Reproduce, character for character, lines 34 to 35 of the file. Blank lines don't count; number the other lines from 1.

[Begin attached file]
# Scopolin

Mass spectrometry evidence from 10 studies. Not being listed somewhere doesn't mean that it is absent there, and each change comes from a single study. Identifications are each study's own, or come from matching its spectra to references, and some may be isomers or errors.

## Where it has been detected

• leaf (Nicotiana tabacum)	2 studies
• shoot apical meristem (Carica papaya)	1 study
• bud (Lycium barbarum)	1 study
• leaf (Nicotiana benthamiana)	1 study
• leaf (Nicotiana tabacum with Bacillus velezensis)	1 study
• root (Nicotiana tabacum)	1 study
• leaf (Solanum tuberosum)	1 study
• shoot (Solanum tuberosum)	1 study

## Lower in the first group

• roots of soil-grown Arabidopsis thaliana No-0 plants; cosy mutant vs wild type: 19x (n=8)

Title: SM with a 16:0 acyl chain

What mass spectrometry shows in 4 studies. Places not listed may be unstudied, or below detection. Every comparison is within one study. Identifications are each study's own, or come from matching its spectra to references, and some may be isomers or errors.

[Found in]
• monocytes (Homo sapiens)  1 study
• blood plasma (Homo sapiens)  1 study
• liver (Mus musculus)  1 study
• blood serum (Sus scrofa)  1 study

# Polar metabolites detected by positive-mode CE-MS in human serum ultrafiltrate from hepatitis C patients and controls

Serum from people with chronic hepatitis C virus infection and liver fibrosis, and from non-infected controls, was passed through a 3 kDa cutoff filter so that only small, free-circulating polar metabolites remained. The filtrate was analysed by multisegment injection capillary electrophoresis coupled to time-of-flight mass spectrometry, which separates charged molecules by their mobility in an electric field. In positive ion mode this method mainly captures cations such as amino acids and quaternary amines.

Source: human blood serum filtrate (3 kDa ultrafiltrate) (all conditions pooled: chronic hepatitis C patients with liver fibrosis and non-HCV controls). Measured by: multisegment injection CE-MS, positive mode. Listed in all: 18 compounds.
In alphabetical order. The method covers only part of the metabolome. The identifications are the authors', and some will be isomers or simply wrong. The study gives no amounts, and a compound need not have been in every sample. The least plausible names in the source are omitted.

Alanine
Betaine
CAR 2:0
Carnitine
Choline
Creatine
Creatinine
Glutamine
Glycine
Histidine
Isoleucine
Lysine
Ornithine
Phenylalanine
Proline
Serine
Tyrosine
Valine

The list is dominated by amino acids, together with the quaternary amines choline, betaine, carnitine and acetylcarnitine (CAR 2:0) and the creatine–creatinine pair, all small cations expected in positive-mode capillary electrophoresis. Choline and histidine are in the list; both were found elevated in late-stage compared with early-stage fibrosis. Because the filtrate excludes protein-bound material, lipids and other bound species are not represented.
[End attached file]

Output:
Histidine
Isoleucine